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  • Street Fighter Alpha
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  • The film commemorates the tenth anniversary of the arcade release of the original Street Fighter II. It is not a prequel or sequel to either Street Fighter II: The Animated Movie or Street Fighter II V, but an independent installment, although a handful of voice actors from previous adaptations reprised their roles for the English version of the movie.
  • In 1995, Capcom released a long-awaited real sequel -- or rather, a prequel to Street Fighter II, Street Fighter Alpha: Warriors' Dreams (Street Fighter Zero in Japan). With a distinctive anime-styled look based on Street Fighter II: The Animated Movie, Alpha takes place between the first two Street Fighter games, and expands the Backstory of many of the major characters. The game also features returning characters from the original Street Fighter (who were merely computer-controlled opponents, namely Thai-kickboxer Adon and British punk Birdie), as well as characters from Capcom's beat 'em up Final Fight (ninja loner hero Guy and criminal samurai wannabe Sodom) and also introduced a few new characters, namely Dan Hibiki, (the quintessential Joke Character and Take That to Street Fighter c
  • Story-wise, the series serves as a sequel of the original Street Fighter and a prequel to Street Fighter II, and explains the events which happen between both games. Thus the games features younger versions of established characters, as well as characters from the original Street Fighter and the Final Fight games, and a few who are new to the series.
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  • In 1995, Capcom released a long-awaited real sequel -- or rather, a prequel to Street Fighter II, Street Fighter Alpha: Warriors' Dreams (Street Fighter Zero in Japan). With a distinctive anime-styled look based on Street Fighter II: The Animated Movie, Alpha takes place between the first two Street Fighter games, and expands the Backstory of many of the major characters. The game also features returning characters from the original Street Fighter (who were merely computer-controlled opponents, namely Thai-kickboxer Adon and British punk Birdie), as well as characters from Capcom's beat 'em up Final Fight (ninja loner hero Guy and criminal samurai wannabe Sodom) and also introduced a few new characters, namely Dan Hibiki, (the quintessential Joke Character and Take That to Street Fighter copycat Art of Fighting); American soldier Charlie (who was introduced as Guile's missing friend, and was called Nash in Japan); and Italian fortune teller Rose. All of them joined to Ryu, Ken, Chun-Li, Sagat, M. Bison and Akuma. In 1996, Street Fighter Alpha 2 was released, which expanded upon the previous game, with tighter gameplay, new stages and endings, and five additional characters. Among these new characters were Sakura Kasugano, (a young Japanese girl who idolizes Ryu) Rolento from Final Fight and Gen from the original Street Fighter, as well as returning Street Fighter II characters Zangief and Dhalsim. The American arcade version added Evil Ryu to the roster, along with extra versions of Zangief and Dhalsim (in addition to Shin Akuma and Classic Chun-Li). Alpha 2 was re-released in Japanese arcades as Street Fighter Zero 2 Alpha, which included all the added characters from the American release, as well as extra versions of all the Street Fighter II characters (including Classic Chun-Li), as well as new moves for some of the returning characters and minor changes to the fighting system (particularly in the Custom Combo system, which were easier to performed, but now required a larger Super Combo gauge). Zero 2 Alpha was ported to home consoles as Alpha 2 Gold, which added Cammy to the roster as well (although, she was only playable in the Versus and Training modes at first). In 1998, Street Fighter Alpha 3 finished off the prequel sub-series, bringing the story all the way back to Street Fighter II's doorstep, and introducing some extensive retcons to the Street Fighter story and characters. Incidentally, Alpha 3 contains the largest character roster of the series, having the entire roster from Super Turbo (with Fei Long, T. Hawk, Dee Jay and Guile only available in the home versions), four characters from the original Final Fight, (Cody, Guy, Sodom and Rolento) Karin Kanzuki, (whose only appearance was on the manga Sakura Ganbaru!) Japanese wrestler Rainbow Mika, and Bison's female bodyguards Juni and Juli, plus every remaining returning character from Alpha 2, making Alpha 3 the game in the series with the largest roster. In 2002, Alpha 3 was ported to the Game Boy Advance adding Eagle, Maki and Yun (with his brother Yang) fresh from their appearance in Capcom vs. SNK 2. Finally, in 2006, Ingrid from Capcom Fighting Evolution was added in the PSP version.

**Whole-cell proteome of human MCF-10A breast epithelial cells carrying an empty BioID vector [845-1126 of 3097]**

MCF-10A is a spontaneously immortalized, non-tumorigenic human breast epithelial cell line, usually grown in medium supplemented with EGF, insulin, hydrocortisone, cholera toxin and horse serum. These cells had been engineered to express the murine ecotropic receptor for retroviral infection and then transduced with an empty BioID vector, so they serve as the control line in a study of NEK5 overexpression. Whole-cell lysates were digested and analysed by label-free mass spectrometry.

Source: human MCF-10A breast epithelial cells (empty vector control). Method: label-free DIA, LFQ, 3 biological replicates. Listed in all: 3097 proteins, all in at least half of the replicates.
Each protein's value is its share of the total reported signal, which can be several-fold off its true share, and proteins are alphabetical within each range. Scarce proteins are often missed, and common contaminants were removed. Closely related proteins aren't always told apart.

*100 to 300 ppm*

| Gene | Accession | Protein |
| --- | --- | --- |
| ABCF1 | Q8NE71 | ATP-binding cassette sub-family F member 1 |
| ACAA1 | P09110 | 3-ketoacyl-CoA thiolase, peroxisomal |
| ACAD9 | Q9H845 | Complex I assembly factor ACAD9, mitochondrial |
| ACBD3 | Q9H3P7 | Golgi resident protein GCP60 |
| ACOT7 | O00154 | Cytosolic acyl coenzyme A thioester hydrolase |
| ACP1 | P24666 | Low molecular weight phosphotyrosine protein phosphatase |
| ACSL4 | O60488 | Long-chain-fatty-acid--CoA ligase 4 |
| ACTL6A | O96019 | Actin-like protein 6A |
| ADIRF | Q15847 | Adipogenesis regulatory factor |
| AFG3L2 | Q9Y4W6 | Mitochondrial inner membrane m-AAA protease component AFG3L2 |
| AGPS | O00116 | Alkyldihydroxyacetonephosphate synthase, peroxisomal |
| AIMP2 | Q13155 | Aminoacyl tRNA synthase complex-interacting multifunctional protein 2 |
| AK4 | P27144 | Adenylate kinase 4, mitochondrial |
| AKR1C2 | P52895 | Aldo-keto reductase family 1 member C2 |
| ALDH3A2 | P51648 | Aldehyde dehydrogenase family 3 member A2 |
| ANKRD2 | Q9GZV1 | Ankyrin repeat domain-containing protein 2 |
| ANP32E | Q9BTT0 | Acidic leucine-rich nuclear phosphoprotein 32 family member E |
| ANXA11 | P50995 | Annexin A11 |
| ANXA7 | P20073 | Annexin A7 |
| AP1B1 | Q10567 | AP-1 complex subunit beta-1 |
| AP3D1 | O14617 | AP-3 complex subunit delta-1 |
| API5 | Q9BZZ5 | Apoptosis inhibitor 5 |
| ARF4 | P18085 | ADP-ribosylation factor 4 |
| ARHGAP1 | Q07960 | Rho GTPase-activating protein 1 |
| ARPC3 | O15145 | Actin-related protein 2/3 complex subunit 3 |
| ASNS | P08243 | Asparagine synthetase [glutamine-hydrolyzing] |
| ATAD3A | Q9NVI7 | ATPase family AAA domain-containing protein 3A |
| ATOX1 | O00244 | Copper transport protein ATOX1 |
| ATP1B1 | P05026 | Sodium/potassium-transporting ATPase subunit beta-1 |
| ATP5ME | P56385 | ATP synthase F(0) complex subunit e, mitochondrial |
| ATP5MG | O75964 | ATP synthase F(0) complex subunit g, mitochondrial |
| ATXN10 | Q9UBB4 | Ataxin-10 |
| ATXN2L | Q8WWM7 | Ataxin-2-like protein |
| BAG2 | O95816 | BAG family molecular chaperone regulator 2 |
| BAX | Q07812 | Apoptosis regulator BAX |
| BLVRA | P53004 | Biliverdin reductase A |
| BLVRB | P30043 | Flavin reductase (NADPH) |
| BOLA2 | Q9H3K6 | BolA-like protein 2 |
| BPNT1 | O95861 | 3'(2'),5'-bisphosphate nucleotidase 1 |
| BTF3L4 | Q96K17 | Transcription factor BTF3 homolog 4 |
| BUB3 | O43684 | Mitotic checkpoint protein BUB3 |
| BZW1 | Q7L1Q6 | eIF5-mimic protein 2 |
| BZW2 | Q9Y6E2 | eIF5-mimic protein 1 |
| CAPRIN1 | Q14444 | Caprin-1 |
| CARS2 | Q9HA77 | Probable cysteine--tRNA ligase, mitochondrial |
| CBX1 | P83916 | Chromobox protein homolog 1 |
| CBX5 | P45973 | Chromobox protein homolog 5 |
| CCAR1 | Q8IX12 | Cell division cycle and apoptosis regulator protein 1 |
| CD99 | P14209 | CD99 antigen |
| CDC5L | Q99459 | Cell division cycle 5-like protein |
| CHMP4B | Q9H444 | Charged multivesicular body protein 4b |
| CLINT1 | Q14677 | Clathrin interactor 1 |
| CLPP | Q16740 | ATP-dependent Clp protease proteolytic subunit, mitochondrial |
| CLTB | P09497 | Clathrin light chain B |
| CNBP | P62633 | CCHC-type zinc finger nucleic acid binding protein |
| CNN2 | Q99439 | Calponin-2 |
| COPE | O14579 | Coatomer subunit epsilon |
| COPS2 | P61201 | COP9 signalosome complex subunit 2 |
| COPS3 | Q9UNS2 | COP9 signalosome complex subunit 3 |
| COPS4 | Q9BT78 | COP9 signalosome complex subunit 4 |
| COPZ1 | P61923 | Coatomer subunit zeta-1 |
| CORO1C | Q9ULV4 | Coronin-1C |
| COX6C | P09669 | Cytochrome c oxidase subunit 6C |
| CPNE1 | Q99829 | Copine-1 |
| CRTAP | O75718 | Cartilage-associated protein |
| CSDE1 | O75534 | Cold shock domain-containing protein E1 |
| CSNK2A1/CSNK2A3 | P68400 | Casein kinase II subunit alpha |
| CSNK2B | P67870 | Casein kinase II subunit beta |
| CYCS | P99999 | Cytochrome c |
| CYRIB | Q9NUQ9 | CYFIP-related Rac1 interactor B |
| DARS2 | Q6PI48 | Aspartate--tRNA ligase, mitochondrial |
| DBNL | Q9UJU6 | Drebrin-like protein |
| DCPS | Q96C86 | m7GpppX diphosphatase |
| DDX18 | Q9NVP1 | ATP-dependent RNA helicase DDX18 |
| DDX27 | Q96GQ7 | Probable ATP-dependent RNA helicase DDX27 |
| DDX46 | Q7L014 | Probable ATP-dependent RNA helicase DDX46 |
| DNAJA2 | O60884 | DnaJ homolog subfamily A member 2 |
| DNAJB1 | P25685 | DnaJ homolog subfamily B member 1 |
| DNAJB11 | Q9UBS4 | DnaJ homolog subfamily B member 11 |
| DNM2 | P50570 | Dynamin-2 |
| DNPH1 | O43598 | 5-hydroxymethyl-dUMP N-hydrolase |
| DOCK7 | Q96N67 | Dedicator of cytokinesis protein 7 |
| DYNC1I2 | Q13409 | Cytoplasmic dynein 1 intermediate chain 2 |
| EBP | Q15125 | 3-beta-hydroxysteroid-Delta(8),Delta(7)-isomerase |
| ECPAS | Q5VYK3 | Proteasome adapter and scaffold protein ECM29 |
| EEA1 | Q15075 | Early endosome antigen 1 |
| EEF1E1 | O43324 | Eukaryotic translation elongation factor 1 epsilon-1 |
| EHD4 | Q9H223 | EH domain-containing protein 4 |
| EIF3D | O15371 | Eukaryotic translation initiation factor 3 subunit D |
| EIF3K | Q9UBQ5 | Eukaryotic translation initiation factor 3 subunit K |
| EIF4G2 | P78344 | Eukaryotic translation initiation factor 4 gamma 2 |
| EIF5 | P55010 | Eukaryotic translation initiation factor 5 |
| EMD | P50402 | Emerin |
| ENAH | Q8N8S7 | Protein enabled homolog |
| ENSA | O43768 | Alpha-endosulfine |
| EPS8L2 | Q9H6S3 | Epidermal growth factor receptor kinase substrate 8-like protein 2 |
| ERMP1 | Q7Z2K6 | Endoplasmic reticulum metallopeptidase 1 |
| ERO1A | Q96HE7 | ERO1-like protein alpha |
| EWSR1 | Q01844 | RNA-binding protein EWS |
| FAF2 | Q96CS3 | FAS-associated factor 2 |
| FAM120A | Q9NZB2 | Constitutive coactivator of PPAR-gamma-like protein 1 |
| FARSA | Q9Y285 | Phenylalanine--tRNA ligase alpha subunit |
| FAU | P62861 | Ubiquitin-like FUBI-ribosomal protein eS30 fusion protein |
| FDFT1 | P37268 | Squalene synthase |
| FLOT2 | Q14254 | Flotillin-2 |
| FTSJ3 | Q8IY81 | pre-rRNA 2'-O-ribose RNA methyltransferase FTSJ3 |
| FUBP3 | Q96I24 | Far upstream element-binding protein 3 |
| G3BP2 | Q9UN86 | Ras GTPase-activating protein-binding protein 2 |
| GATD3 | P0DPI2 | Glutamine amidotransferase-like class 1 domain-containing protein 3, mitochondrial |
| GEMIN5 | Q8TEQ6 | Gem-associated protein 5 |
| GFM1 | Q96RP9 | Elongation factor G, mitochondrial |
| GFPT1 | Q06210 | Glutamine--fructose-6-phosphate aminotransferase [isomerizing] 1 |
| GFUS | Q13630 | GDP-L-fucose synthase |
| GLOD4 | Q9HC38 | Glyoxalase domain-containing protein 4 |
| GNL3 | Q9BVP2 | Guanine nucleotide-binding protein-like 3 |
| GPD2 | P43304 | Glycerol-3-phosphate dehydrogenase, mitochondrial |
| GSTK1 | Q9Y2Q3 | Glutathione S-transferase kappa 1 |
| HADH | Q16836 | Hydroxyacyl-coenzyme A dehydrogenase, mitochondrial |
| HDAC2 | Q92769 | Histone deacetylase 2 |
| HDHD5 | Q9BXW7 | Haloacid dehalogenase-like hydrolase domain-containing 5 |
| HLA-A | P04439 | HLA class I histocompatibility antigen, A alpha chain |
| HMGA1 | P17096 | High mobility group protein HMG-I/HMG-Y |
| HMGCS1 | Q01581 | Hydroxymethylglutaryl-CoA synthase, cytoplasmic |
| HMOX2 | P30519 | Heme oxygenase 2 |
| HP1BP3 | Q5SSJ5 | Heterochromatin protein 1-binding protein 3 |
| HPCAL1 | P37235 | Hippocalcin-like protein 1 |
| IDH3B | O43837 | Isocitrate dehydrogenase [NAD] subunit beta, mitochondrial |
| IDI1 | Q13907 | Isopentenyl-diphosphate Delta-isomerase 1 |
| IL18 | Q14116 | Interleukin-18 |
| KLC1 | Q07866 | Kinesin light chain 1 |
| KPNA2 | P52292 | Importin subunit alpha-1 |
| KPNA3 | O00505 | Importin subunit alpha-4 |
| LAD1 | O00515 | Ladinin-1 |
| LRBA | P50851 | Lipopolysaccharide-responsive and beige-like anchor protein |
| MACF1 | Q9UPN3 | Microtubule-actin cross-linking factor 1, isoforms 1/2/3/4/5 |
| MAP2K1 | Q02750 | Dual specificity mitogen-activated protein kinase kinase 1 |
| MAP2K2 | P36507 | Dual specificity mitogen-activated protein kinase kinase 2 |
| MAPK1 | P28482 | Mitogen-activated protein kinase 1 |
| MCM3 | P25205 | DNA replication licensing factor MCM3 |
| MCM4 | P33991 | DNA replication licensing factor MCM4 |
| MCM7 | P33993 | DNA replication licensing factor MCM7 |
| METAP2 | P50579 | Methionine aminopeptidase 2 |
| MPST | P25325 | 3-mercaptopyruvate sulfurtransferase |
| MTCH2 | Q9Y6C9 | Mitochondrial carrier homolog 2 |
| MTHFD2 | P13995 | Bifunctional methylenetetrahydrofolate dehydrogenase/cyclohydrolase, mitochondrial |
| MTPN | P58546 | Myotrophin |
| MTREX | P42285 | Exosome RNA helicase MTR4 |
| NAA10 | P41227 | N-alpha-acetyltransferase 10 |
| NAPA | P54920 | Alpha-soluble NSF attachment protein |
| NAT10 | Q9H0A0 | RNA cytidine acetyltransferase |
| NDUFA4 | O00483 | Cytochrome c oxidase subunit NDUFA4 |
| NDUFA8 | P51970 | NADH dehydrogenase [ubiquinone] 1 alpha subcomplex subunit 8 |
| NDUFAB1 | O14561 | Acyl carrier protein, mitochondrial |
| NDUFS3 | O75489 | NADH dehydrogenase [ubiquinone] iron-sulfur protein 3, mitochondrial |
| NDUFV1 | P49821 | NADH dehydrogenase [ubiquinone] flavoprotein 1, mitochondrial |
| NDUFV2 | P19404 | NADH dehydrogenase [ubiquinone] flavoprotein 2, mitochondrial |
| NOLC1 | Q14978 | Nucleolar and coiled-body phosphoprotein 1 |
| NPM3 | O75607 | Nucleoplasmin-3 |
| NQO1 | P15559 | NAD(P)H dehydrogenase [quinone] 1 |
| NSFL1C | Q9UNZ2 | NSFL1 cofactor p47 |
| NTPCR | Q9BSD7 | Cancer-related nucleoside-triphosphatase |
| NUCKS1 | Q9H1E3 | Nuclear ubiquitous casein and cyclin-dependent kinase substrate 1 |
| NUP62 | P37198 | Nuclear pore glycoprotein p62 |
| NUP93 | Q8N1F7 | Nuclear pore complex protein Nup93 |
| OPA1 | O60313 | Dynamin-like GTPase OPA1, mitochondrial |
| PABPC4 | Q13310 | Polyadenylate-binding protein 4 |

• The film commemorates the tenth anniversary of the arcade release of the original Street Fighter II. It is not a prequel or sequel to either Street Fighter II: The Animated Movie or Street Fighter II V, but an independent installment, although a handful of voice actors from previous adaptations reprised their roles for the English version of the movie.
  • Story-wise, the series serves as a sequel of the original Street Fighter and a prequel to Street Fighter II, and explains the events which happen between both games. Thus the games features younger versions of established characters, as well as characters from the original Street Fighter and the Final Fight games, and a few who are new to the series. A manga adaptation based on the original Alpha and Alpha 2 by Masaomi Nakahira was published in Gamest from 1995 to 1996 and was later adapted into English by UDON in 2007. It was followed by two different animated adaptations: Street Fighter Alpha: The Animation in 2000 and Street Fighter Alpha: Generations in 2005.